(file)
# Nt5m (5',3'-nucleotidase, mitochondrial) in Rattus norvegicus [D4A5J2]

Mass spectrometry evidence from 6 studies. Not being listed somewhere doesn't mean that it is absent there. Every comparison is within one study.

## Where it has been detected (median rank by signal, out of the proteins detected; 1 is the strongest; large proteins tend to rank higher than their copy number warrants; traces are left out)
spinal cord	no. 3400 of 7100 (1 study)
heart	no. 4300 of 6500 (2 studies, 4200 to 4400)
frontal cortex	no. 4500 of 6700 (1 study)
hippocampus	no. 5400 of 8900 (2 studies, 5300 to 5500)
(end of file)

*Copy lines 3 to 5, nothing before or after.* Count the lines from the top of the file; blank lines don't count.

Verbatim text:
## Where it has been detected (median rank by signal, out of the proteins detected; 1 is the strongest; large proteins tend to rank higher than their copy number warrants; traces are left out)
spinal cord	no. 3400 of 7100 (1 study)
heart	no. 4300 of 6500 (2 studies, 4200 to 4400)